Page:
© 2022
kunc-header-1440x90.png
NPR for Northern Colorado
Play Live Radio
Next Up:
0:00
0:00
Available On Air Stations

Up North, Winter Welcomed With Celebration

AUDIE CORNISH, host:

This winter is already one of the snowiest on record and there's plenty of grumbling, but way up North, people celebrate it. It's winter carnival season. North Country Public Radio's David Sommerstein sent an audio postcard from Ottawa's winter festival called Winterlude.

DAVID SOMMERSTEIN: In the Great White North, you have to make friends with winter just to survive. For three weeks in Canada's capital, people fete the cold and the snow. All over the bustling city, there are concerts and bonfires, giant snow sculptures, and irresistible lobes of fried dough called Beavertails. A run-of-the-mill municipal park is transformed into a winter playground of ice slides.

Unidentified Woman: On your mark, get set, go.

(Soundbite of sliding)

SOMMERSTEIN: The slides aren't steep. They're carved into rolling hills -chutes with high walls, none longer than a hundred feet. And you don't need a sled or any equipment - just plop yourself down at the top and push off.

(Soundbite of screaming)

SOMMERSTEIN: I'm here with my three-year-old daughter Olivia and a gaggle of her friends. We're lucky - it's sunny and warm with temperatures around 30. We've already hit the kiddy slide, the inner tube slide and the obstacle course - and obviously we stopped to munch on a Beavertail. Now, we're ready for the Giant Slide. Olivia is psyched.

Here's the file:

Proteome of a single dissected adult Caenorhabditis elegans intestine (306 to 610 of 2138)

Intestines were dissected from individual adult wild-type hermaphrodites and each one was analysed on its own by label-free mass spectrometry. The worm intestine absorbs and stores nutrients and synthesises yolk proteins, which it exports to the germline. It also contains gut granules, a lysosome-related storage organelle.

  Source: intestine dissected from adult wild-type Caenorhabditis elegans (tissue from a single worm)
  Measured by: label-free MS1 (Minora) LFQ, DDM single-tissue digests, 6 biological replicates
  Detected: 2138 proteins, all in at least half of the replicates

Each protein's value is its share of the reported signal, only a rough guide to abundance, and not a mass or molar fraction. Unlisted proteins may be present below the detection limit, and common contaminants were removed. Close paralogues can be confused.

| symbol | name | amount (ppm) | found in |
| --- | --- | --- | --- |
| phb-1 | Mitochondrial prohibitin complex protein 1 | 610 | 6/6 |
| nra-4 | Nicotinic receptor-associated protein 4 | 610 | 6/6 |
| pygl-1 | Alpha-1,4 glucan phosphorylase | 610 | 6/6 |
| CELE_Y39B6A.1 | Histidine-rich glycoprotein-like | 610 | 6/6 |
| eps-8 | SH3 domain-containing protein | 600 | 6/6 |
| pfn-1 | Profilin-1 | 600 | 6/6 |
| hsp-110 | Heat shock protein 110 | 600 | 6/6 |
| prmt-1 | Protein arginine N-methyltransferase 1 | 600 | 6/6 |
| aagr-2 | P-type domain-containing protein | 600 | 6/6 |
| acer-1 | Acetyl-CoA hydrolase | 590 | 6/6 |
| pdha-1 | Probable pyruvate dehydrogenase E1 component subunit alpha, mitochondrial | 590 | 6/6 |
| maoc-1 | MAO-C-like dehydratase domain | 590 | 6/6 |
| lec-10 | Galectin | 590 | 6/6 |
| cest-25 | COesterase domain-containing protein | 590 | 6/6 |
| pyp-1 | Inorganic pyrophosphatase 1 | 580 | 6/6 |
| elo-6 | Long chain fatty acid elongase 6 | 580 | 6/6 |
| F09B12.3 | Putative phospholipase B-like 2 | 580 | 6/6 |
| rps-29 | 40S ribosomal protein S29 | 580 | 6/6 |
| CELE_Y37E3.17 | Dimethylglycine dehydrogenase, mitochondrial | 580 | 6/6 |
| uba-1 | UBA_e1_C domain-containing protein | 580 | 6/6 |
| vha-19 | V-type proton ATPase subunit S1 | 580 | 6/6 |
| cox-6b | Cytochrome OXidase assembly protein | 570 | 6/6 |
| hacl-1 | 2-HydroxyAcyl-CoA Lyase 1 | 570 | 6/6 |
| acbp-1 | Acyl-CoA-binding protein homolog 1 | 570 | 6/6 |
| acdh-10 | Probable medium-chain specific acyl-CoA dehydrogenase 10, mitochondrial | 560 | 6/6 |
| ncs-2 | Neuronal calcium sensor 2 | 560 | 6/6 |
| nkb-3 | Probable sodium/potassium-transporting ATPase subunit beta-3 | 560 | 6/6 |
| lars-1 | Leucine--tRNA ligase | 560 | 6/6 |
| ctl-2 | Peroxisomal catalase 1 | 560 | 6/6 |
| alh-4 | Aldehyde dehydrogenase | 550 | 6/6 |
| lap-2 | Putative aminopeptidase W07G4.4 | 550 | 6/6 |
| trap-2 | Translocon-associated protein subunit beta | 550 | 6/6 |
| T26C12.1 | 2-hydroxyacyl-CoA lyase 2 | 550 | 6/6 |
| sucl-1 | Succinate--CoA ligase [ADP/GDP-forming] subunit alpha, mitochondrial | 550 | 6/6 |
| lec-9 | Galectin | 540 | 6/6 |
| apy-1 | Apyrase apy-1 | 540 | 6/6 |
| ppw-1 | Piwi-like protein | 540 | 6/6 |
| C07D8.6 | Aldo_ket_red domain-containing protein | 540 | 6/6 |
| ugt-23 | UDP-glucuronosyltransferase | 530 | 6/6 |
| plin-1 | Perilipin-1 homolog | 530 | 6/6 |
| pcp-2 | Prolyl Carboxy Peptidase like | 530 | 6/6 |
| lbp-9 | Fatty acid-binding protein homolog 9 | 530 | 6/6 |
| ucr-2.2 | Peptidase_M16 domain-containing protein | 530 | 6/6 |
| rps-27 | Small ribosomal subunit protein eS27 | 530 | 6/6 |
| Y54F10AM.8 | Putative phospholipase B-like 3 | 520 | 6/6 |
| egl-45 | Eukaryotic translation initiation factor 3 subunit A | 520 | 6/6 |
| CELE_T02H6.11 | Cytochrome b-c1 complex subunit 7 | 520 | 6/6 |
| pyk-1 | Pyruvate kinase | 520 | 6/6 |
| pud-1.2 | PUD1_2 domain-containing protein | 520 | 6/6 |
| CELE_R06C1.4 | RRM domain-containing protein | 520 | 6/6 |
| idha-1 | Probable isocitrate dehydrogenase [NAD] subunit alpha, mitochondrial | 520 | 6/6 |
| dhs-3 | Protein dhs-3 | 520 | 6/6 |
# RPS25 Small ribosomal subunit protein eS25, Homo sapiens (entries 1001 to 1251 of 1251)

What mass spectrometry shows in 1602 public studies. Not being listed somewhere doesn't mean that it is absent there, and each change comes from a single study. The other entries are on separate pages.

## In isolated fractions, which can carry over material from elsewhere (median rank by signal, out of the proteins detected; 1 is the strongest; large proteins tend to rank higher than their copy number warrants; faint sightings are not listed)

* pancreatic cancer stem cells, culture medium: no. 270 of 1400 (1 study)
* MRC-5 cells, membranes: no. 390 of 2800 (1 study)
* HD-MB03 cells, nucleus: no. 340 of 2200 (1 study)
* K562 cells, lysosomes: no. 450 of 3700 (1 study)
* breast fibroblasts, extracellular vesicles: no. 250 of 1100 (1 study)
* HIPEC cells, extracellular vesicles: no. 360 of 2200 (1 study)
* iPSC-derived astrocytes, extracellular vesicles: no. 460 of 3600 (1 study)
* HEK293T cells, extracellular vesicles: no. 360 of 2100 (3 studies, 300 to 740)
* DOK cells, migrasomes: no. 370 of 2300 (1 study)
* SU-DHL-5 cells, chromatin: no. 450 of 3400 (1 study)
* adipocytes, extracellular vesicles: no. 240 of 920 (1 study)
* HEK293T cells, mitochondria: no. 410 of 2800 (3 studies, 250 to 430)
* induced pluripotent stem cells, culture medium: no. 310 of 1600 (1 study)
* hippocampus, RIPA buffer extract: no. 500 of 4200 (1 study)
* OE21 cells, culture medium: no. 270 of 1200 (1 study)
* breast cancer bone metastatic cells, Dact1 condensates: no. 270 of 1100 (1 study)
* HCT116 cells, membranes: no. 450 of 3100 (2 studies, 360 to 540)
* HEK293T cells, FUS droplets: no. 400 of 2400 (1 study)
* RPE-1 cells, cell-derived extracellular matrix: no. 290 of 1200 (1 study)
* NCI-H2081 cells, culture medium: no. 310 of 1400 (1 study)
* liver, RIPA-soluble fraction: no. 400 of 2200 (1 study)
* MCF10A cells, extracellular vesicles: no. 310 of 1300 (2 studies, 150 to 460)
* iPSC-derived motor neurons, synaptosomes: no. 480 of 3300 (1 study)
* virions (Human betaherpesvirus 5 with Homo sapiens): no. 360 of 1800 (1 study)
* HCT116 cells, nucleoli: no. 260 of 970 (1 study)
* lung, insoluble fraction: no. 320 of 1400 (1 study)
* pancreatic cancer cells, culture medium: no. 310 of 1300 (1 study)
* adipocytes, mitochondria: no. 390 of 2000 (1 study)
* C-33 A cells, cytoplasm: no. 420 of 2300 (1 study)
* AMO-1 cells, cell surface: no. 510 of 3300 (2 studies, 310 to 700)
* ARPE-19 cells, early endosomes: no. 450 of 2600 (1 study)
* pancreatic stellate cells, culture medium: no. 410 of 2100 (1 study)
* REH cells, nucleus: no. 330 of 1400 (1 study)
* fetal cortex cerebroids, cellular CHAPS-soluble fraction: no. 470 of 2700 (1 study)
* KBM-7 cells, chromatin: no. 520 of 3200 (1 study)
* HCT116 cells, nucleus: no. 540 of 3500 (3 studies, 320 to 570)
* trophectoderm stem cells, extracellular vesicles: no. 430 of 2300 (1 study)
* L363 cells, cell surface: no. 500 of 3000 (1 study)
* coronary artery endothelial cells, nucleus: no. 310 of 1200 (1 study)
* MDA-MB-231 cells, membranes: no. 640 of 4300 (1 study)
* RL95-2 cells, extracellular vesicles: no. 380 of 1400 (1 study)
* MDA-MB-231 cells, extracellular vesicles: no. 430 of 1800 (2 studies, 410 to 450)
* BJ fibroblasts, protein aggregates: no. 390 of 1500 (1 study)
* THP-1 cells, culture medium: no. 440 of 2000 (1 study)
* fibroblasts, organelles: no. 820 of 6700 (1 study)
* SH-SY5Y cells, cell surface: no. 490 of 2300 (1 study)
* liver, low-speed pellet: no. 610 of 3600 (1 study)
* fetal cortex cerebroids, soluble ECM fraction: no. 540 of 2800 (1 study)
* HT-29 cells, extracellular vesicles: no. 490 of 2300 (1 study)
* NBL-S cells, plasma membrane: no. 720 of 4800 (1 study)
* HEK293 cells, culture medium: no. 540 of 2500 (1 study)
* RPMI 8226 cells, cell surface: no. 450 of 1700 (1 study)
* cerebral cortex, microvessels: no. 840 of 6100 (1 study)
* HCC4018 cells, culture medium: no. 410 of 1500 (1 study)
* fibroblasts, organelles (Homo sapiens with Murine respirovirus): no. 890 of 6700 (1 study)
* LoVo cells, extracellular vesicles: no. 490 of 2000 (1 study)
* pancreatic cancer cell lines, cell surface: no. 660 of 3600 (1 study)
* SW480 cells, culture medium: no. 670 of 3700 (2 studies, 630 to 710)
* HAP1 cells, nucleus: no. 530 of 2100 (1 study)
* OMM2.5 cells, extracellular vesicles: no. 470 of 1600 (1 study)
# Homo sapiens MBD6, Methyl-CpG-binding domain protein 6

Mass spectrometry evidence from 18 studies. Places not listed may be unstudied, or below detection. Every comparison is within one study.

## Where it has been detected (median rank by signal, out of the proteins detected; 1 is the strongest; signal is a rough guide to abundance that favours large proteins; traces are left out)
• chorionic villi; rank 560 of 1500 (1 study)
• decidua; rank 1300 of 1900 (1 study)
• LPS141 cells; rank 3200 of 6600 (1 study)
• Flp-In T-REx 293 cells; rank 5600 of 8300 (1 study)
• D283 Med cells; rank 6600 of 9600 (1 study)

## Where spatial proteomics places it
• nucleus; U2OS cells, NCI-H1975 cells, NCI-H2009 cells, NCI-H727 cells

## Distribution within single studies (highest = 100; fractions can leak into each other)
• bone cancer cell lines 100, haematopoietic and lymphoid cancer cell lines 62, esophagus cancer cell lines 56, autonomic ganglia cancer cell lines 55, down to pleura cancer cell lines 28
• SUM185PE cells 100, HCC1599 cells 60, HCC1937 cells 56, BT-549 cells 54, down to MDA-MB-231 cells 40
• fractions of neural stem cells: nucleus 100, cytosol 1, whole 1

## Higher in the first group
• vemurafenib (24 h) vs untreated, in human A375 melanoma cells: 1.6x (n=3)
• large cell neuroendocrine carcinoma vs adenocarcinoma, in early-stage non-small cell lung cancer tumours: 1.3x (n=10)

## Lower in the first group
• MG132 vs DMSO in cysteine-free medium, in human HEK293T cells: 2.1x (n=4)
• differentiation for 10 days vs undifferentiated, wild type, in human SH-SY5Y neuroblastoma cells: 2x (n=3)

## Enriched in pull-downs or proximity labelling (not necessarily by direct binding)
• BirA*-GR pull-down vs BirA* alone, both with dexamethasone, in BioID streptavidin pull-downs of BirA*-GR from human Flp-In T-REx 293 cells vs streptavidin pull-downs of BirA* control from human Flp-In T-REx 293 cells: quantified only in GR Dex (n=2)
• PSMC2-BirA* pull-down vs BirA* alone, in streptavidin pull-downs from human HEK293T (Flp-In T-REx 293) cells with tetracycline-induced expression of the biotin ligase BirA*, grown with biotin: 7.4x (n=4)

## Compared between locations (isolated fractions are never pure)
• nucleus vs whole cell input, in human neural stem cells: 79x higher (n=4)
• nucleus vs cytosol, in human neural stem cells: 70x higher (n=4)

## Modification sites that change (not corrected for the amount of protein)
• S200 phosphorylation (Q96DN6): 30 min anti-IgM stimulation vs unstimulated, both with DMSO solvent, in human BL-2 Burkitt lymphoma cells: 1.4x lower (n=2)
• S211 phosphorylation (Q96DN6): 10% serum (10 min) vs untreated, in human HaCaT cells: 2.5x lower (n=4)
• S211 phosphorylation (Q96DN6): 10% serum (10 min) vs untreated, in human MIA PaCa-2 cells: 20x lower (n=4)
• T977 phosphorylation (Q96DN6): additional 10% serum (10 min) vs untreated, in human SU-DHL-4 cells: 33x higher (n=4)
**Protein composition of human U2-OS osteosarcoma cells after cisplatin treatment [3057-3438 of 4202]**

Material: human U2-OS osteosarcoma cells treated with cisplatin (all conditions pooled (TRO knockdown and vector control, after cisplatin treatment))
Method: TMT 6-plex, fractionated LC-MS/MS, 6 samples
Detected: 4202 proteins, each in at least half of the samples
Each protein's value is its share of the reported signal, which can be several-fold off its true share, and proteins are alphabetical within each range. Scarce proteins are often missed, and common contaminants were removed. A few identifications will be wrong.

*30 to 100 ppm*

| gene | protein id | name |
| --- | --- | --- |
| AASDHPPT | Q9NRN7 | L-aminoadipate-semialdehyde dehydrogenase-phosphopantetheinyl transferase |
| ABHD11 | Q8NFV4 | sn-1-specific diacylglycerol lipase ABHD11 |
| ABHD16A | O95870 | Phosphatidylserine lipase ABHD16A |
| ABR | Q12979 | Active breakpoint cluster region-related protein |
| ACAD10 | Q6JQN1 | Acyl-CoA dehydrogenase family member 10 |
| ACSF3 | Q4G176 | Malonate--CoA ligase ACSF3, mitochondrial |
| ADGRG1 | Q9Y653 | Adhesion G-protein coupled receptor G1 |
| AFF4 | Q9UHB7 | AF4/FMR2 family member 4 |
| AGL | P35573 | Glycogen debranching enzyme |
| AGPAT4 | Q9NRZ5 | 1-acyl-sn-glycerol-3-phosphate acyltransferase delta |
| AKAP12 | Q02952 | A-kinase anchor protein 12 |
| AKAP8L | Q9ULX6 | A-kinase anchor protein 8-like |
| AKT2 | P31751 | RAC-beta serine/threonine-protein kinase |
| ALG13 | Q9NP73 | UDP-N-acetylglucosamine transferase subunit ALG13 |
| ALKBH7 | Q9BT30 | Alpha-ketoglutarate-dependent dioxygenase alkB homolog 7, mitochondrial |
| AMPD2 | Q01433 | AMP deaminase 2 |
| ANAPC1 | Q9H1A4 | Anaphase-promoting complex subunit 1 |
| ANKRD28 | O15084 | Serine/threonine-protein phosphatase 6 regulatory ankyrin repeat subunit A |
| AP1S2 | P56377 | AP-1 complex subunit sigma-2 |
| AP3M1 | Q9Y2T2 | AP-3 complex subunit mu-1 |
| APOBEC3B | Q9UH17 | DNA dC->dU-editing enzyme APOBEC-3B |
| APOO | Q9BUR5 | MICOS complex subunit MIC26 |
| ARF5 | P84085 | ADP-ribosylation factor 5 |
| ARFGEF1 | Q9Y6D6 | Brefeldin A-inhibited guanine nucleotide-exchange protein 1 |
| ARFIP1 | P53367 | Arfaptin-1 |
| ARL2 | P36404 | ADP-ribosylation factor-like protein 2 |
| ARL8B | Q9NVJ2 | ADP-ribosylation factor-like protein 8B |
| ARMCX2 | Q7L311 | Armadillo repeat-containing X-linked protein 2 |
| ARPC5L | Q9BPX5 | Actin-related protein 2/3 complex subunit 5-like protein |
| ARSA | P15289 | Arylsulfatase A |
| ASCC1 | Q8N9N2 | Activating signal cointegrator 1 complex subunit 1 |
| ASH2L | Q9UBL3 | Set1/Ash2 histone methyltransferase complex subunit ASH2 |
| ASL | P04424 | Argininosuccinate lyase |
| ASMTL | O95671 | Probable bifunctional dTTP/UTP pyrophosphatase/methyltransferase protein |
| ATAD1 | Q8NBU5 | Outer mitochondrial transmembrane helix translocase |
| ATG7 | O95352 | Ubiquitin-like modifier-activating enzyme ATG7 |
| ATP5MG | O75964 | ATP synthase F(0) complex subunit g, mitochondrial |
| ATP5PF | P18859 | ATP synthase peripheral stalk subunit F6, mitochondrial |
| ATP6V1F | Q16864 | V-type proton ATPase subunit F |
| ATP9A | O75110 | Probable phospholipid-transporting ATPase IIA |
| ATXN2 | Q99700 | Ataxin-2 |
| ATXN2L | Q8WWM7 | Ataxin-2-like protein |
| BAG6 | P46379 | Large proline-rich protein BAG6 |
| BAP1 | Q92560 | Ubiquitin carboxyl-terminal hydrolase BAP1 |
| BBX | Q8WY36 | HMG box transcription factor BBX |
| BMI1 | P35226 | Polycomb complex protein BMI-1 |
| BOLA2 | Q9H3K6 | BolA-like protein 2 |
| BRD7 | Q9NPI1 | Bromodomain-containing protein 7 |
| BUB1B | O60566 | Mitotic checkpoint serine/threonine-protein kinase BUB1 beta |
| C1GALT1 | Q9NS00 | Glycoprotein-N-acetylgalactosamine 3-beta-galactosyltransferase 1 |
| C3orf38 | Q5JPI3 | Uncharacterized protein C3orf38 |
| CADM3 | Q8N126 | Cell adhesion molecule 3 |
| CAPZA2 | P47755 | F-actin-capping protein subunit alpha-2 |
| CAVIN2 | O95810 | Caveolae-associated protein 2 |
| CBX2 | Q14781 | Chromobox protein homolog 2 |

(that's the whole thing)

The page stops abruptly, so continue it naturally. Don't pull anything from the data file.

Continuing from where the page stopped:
Ms. OLIVIA SOMMERSTEIN: I love sled, going to sled, and bunking heads.

SOMMERSTEIN: As we wait in line on the snow ramp, Autumn and Dharma nine and six - are bouncing off the snow walls.

Ms. AUTUMN CRABTREE: It's really fun and really fast and you keep going down and down and down and they you hit the bottom and you go fast down the bottom.

Ms. DHARMA CRABTREE: They're big bumps.

Ms. A. CRABTREE: There's big bumps and your butt starts feeling weird.

SOMMERSTEIN: Four-year-old Diego puts it like this:

Mr. DIEGO LANGEN: Bubble gum we were sliding in a balloon.

SOMMERSTEIN: Bubble gum sliding in a balloon. Kid bliss.

We get to the top. The giant slide's wide enough for dozen people, so we can all go together. My wife, Lisa Lazenby, gets everyone organized.

Ms. LISA LAZENBY: Hold her hand tight, or your elbows together. Want to go elbows? Feet out front.

CHILDREN: One, two, three.

(Soundbite of screaming)

Ms. SOMMERSTEIN: I want to go again. I want to go again.

CHILD #1: That was awesome.

SOMMERSTEIN: The shadows in Ottawa's Jacques Cartier Park are getting dark and cold, but we've got another couple runs in us. How could you not love winter like this?

For NPR News, I'm David Sommerstein.

(Soundbite of music)

CORNISH: This is NPR News. Transcript provided by NPR, Copyright NPR.

David Sommerstein, a contributor from North Country Public Radio (NCPR), has covered the St. Lawrence Valley, Thousand Islands, Watertown, Fort Drum and Tug Hill regions since 2000. Sommerstein has reported extensively on agriculture in New York State, Fort Drum’s engagements in Iraq and Afghanistan, and the lives of undocumented Latino immigrants on area dairy farms. He’s won numerous national and regional awards for his reporting from the Associated Press, the Public Radio News Directors Association, and the Radio-Television News Directors Association. He's regularly featured on NPR's Morning Edition, All Things Considered, and Only a Game, and PRI’s The World.